Through its Conservation and Management Plan, the IOSEA MOU puts in place a framework through which States of the Indian Ocean and South-East Asian region, as well as other concerned States, can work together to conserve and replenish depleted marine turtle populations for which they share responsibility. The CMP serves as a comprehensive blueprint of what needs to be done to conserve marine turtles of the Indian Ocean. Its six objectives, divided into 24 programmes and 105 specific activities, focus on reducing threats, conserving critical habitat, exchanging scientific data, increasing public awareness and participation, promoting regional cooperation, and seeking resources for implementation.
The IOSEA Secretariat has developed and maintained a state-of-the-art online system for countries to report on their progress in implementing the CMP. A number of countries which have joined IOSEA have also used the Conservation and Management Plan as a template for their own national strategies and for reporting on their marine turtle conservation activities.
In the face of other pressing development priorities, many countries lack the capacity and resources to undertake conservation measures for marine turtles – notwithstanding their socio-economic value and intrinsic worth. This makes it even more important to offer support, assistance and encouragement to build capacity among a wide range of actors, i.e. governmental (at all levels), non-governmental organizations (NGOs, civil society) and local stakeholders who are the custodians of these natural resources.
The IOSEA MOU plays its part by developing a well-coordinated network of interested actors, delivering a comprehensive programme of necessary interventions, and providing an inclusive forum for regular review of implementation progress.
Over the years, the IOSEA Secretariat has developed many online tools – such as the Projects Database, Satellite Tracking Metadatabase, Bibliography Resource and the soon-to-come International Flipper Tag Recovery Database – which are at the disposal of anyone who may wish to delve further into the subject matter. The Secretariat regularly highlights significant activities of relevance to marine turtle conservation around the IOSEA region through News Headlines, Feature stories and Profiles of the Month posted on its website. The Year of the Turtle campaign, which the IOSEA Secretariat coordinated in 2006, was a great plus for galvanizing activities in many countries across the region.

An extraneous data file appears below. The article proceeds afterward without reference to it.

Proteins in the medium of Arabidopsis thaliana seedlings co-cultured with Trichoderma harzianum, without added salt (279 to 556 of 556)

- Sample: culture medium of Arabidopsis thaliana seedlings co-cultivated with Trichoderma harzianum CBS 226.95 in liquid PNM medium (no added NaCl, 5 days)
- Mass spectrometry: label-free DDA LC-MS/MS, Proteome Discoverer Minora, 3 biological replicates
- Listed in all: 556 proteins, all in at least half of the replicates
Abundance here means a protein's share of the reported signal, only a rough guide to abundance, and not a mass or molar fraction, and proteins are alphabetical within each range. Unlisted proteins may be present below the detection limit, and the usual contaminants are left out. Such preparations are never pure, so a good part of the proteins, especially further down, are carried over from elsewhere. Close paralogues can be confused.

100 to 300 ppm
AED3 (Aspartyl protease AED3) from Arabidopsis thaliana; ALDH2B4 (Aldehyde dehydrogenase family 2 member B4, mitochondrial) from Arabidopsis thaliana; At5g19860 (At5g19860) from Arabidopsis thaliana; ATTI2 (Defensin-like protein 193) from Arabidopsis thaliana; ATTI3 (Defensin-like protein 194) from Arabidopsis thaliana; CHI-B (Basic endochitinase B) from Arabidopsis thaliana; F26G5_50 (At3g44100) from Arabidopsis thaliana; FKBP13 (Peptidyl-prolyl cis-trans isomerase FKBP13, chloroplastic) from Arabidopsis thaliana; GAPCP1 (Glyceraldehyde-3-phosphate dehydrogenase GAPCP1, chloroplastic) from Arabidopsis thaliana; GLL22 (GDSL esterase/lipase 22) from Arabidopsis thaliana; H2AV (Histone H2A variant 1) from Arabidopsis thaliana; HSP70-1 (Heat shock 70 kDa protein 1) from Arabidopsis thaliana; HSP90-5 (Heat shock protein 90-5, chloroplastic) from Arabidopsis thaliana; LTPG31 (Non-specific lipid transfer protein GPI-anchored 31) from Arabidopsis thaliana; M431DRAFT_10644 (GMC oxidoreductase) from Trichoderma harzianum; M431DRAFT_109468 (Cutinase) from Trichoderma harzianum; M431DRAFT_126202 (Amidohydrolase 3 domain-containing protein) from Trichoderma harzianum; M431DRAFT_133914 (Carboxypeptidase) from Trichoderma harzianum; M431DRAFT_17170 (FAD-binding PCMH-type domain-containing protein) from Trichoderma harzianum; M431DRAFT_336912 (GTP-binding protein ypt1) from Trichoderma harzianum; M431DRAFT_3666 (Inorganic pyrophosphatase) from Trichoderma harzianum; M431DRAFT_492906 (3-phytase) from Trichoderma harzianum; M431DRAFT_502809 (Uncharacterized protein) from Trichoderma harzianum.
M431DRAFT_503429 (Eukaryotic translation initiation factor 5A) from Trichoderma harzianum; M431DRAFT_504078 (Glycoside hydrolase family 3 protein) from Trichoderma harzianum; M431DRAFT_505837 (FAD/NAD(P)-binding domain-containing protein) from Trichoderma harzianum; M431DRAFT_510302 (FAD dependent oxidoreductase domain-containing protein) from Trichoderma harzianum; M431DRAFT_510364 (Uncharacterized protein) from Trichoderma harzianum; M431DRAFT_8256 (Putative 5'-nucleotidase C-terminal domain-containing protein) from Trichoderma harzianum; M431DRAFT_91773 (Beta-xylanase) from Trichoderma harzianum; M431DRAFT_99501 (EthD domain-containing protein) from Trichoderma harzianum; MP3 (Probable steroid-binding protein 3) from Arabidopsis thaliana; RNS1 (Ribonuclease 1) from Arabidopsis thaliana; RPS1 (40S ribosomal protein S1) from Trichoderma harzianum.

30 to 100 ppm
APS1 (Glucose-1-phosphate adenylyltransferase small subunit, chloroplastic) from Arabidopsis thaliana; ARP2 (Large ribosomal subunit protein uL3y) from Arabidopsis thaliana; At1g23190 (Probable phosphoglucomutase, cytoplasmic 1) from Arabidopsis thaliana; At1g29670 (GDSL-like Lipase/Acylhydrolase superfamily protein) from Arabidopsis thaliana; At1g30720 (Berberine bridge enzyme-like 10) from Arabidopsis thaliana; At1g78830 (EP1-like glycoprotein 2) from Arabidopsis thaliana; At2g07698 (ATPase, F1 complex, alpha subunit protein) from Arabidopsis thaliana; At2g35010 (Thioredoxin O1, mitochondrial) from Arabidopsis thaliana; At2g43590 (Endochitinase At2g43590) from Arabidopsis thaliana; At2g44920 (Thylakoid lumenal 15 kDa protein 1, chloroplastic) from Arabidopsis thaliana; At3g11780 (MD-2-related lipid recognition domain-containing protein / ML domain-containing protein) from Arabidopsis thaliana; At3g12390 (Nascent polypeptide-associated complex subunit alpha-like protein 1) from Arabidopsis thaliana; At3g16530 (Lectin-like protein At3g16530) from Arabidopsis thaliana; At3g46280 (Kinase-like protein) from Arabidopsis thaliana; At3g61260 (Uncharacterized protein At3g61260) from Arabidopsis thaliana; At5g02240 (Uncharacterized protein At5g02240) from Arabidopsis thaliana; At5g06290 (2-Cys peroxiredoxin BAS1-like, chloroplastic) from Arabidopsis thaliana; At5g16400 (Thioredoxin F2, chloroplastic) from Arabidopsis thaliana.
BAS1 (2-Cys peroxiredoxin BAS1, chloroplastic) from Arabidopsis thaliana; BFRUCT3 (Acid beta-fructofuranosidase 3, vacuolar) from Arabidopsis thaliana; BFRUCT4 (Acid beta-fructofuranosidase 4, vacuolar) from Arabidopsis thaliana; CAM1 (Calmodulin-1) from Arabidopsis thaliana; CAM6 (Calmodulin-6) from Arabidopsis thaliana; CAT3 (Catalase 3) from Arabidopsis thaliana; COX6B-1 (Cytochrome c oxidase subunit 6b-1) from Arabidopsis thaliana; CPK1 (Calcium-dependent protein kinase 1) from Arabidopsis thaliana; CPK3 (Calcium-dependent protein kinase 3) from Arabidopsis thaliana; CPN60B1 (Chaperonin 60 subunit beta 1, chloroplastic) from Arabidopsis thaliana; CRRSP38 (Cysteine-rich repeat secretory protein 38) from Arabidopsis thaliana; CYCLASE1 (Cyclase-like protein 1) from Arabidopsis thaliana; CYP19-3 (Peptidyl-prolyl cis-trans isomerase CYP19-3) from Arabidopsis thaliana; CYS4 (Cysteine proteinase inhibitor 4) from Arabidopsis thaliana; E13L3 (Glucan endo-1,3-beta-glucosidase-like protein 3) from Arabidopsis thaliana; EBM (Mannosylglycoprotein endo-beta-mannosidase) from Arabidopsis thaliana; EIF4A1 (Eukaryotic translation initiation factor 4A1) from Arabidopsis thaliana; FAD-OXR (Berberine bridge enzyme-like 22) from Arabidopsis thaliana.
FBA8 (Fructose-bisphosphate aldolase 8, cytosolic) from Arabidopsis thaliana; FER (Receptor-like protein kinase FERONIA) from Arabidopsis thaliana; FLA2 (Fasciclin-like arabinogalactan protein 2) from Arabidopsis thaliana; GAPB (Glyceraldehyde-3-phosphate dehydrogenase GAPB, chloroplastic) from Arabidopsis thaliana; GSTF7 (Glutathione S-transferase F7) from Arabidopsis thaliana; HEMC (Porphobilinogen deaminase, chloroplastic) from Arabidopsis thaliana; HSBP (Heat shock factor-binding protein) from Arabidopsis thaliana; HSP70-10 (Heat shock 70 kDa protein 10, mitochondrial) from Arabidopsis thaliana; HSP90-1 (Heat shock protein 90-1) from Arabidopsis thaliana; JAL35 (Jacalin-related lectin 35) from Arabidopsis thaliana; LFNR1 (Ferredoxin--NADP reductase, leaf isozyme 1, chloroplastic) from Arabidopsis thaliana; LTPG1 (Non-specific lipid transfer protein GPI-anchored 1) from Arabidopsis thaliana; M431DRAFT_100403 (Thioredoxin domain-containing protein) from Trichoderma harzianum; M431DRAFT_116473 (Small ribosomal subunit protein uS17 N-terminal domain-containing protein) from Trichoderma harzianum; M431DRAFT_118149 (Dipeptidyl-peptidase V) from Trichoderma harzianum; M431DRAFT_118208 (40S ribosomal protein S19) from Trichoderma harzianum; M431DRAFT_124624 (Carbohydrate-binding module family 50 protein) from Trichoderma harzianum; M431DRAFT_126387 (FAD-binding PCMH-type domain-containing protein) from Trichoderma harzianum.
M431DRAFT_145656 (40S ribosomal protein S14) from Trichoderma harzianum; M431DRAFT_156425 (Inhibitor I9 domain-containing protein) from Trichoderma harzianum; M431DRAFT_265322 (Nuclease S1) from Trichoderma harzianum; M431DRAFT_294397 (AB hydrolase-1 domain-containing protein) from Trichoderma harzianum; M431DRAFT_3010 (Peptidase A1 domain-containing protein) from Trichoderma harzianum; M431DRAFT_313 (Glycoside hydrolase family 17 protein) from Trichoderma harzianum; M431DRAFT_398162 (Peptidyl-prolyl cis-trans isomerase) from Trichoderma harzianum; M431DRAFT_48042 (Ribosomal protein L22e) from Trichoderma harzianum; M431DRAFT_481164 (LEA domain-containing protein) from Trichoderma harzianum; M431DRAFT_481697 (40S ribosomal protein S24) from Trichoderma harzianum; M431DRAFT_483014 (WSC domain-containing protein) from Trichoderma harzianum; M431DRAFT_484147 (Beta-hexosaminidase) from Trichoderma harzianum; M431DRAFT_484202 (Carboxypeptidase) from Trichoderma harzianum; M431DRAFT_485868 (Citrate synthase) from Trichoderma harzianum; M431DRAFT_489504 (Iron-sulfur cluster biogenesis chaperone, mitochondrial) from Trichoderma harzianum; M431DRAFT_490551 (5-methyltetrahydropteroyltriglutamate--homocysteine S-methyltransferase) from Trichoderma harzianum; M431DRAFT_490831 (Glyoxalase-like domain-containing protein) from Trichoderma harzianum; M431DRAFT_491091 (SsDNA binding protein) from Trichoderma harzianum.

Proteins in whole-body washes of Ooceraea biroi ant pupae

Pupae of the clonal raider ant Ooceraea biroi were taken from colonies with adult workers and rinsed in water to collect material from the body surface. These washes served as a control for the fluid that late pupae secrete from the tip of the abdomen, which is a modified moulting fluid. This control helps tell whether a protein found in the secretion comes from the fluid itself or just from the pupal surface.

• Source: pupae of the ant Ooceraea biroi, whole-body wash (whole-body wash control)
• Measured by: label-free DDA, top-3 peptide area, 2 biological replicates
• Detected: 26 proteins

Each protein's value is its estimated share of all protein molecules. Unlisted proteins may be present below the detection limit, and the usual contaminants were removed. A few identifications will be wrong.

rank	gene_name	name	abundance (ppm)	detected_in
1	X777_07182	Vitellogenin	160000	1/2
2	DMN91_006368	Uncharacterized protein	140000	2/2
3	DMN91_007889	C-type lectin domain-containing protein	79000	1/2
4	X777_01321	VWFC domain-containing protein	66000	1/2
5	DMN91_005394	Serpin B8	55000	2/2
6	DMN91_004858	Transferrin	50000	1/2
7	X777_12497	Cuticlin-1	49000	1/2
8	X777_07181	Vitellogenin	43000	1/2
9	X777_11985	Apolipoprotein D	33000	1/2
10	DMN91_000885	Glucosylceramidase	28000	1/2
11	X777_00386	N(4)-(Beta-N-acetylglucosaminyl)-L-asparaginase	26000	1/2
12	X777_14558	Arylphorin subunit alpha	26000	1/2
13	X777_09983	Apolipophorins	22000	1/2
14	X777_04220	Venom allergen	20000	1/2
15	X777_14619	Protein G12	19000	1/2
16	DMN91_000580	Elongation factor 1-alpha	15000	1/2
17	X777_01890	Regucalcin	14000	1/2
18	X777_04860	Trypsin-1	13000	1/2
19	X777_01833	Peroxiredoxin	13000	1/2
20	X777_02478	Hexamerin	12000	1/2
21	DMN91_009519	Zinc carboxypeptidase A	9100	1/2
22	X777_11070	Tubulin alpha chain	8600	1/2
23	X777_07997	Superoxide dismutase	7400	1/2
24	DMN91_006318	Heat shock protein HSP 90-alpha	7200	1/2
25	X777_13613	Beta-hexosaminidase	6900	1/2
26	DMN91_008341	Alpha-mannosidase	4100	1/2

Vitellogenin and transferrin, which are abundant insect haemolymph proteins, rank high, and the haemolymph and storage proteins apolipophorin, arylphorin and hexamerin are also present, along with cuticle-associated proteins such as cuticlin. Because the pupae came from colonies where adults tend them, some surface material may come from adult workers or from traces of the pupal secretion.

In addition, the IOSEA MOU produces detailed assessments of the status of the species found in the region, which include considered recommendations of further conservation actions that need to be taken. These include a Leatherback Assessment, published in 2006 and updated in 2012, and Loggerhead Assessment released in early 2014. In 2012, in partnership with the Indian Ocean Tuna Commission (IOTC), IOSEA co-funded the first-ever Ecological Risk Assessment for marine turtles in the Indian Ocean.
Current projects of the IOSEA MOU include the development a Network of Sites of Importance for Marine Turtles, extension of an ongoing Technical Support & Capacity-Building Programme, a review of studies and activities related to the socio-economic implications of marine turtle use and conservation, as well as an investigation on the illegal trade of marine turtles in the IOSEA region.
For more information on the IOSEA Marine Turtle Memorandum of Understanding, visit the OFFICIAL WEBSITE and subscribe to the monthly IOSEA e-News.
IMPORTANT CONTENT OF THE IOSEA WEBSITE, NOT INCLUDED IN THE CMS WEBSITE
Possibly to be included in the sub-section ‘Projects’… or I would welcome any other suggestion on where to provide hyperlinks for the following IOSEA databases!
|Title||Status||Status date||CMS Party number||Region|
|Bahrain||MOU Signatory||2007||AM||South-West Asia|
|Brunei Darussalam||Range State||Asia|
|Cambodia||MOU Signatory||2002||South-East Asia|